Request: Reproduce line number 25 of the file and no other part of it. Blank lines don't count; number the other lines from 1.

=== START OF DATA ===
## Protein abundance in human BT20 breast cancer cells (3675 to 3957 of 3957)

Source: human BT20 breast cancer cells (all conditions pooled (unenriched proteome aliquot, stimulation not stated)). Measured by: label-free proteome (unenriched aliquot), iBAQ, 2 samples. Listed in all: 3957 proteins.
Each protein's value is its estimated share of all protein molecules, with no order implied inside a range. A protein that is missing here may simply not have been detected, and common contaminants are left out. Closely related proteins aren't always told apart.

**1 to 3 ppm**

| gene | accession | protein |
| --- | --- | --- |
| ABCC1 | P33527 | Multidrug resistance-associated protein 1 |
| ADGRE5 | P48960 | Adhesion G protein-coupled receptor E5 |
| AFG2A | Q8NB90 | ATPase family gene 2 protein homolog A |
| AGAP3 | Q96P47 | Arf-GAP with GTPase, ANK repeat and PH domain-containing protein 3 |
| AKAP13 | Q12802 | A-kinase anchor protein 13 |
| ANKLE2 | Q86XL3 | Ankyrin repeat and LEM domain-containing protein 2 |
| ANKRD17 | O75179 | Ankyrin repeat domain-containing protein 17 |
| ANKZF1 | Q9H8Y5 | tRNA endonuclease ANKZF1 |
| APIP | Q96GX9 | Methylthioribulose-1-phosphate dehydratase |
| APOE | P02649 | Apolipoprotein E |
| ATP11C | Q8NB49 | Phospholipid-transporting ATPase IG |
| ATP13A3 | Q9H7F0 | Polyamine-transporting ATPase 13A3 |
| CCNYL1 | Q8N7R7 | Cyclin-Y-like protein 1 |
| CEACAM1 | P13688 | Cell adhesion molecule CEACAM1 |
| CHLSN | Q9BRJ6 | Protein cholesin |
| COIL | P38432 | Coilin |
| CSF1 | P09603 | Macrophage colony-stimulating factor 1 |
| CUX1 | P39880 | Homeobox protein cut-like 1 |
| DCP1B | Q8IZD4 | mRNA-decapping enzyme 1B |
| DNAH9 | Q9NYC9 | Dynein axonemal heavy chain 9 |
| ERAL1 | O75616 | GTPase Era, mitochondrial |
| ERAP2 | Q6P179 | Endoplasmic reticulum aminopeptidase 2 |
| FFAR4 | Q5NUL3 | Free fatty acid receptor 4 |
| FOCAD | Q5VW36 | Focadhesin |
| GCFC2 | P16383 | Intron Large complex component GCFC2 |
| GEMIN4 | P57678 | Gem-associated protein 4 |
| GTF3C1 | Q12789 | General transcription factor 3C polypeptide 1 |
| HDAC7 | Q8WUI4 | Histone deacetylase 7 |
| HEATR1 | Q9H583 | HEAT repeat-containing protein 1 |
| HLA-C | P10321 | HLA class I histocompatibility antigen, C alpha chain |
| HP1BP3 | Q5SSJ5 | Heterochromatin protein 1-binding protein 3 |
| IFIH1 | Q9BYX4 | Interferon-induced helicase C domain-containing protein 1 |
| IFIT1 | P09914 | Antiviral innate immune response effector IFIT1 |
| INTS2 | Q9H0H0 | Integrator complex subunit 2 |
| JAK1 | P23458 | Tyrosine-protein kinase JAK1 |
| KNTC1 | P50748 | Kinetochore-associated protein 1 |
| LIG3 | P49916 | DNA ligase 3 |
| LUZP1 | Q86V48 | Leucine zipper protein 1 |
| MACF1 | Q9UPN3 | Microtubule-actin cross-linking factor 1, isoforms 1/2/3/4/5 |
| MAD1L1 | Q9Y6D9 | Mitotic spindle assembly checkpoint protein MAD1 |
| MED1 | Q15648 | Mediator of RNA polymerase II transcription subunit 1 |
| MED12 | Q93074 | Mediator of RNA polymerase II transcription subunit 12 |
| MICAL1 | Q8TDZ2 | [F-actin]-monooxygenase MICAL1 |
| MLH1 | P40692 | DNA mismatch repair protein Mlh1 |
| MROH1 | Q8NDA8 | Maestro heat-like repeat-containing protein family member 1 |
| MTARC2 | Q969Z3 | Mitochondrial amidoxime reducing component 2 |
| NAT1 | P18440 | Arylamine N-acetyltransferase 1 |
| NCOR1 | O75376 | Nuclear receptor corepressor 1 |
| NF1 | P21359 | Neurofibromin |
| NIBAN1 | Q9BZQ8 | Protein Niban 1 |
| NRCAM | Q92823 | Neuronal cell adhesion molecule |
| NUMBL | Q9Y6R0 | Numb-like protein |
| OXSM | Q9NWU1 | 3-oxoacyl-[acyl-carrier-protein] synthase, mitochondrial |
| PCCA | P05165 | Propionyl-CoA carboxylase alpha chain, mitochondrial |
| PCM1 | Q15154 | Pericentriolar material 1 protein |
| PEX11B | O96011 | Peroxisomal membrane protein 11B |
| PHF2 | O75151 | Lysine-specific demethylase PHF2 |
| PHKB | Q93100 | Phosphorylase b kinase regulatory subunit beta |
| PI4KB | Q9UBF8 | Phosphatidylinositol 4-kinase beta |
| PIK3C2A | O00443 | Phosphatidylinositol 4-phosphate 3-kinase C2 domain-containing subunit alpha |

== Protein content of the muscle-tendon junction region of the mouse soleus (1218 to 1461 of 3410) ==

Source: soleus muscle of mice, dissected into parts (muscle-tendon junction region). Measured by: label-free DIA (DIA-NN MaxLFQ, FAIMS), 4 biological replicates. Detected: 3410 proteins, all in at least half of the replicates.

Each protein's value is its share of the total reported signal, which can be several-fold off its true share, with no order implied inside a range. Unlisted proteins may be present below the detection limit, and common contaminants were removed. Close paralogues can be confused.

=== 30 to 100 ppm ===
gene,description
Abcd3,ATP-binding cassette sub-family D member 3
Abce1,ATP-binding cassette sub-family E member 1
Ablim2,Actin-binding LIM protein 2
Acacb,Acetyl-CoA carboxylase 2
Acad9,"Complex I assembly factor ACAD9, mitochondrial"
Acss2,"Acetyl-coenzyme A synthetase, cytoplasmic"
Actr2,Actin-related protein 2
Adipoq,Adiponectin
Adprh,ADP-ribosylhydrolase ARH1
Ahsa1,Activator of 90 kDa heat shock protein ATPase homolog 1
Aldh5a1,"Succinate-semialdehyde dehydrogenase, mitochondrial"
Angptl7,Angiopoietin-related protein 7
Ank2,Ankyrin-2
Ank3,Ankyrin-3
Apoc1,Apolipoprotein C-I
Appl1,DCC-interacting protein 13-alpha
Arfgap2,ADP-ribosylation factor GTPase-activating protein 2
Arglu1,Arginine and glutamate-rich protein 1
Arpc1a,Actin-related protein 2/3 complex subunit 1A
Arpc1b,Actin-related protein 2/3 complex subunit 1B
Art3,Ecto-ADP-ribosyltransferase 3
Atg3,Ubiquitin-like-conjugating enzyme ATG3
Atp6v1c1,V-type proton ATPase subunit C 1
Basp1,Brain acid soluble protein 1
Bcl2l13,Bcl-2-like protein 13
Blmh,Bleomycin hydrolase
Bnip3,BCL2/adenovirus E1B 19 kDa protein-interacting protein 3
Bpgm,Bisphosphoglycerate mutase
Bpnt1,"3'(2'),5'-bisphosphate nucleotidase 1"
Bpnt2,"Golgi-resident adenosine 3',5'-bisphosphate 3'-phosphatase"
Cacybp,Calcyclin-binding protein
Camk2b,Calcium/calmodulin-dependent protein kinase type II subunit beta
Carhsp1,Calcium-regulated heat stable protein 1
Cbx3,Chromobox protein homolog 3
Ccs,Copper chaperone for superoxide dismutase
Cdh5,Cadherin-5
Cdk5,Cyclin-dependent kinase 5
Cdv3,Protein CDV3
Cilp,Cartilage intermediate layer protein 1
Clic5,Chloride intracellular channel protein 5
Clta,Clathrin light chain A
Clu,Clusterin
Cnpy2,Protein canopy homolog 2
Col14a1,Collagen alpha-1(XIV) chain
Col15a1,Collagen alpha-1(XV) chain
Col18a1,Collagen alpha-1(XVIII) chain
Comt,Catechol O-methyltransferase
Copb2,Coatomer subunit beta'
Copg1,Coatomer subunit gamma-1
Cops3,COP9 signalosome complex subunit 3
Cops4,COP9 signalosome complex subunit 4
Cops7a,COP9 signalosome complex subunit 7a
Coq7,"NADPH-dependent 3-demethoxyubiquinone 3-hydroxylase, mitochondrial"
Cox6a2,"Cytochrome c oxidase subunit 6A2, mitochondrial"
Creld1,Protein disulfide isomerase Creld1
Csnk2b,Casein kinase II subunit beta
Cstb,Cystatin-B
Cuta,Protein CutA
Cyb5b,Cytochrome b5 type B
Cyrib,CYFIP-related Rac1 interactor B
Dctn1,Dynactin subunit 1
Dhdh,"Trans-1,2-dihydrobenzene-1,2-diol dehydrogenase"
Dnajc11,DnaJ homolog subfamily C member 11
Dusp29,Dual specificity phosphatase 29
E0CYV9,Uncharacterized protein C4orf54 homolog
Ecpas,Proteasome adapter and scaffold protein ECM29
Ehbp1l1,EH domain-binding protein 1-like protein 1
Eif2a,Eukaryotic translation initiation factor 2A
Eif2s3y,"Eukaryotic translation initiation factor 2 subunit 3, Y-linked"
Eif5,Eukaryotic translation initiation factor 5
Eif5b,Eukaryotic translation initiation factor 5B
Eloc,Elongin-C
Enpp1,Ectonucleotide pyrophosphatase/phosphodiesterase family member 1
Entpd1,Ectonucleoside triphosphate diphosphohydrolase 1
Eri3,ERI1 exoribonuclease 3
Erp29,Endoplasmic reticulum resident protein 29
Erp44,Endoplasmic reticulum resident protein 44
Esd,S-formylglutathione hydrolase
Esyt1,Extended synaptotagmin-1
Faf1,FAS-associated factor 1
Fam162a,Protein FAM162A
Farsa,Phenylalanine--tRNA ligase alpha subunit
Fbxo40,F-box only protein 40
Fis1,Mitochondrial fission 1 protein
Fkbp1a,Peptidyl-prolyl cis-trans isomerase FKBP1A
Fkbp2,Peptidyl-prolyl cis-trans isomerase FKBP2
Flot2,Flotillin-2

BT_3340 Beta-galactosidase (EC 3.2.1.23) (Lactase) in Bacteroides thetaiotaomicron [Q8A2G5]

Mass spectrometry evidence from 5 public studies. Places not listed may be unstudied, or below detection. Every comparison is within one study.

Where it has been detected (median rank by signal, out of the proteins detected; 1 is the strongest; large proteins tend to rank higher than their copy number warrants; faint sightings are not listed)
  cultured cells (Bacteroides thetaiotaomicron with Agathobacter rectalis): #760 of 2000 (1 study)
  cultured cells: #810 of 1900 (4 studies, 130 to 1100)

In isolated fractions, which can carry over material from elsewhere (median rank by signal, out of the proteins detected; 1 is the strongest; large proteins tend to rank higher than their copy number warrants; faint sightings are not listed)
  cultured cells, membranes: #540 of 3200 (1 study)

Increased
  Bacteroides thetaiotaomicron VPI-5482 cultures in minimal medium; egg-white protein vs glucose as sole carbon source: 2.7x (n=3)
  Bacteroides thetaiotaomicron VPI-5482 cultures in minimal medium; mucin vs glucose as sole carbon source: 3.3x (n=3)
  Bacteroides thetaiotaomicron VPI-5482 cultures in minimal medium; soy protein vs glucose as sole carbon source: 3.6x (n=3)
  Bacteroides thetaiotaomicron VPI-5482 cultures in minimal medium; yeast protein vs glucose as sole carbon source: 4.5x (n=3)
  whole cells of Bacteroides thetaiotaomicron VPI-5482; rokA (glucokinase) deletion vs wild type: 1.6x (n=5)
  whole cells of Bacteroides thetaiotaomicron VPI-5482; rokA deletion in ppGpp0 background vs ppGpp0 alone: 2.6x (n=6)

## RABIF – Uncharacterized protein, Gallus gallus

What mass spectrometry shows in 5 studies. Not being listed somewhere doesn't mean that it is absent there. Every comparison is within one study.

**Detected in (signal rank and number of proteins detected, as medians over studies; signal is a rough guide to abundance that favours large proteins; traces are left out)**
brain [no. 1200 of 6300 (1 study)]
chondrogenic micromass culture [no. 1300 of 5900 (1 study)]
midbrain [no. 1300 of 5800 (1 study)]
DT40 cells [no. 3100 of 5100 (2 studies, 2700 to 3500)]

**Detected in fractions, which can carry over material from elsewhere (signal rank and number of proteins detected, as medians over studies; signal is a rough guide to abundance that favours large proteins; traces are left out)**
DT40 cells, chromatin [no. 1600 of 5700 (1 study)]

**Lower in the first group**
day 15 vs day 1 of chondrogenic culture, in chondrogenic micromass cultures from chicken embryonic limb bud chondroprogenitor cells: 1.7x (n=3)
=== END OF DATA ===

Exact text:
| DCP1B | Q8IZD4 | mRNA-decapping enzyme 1B |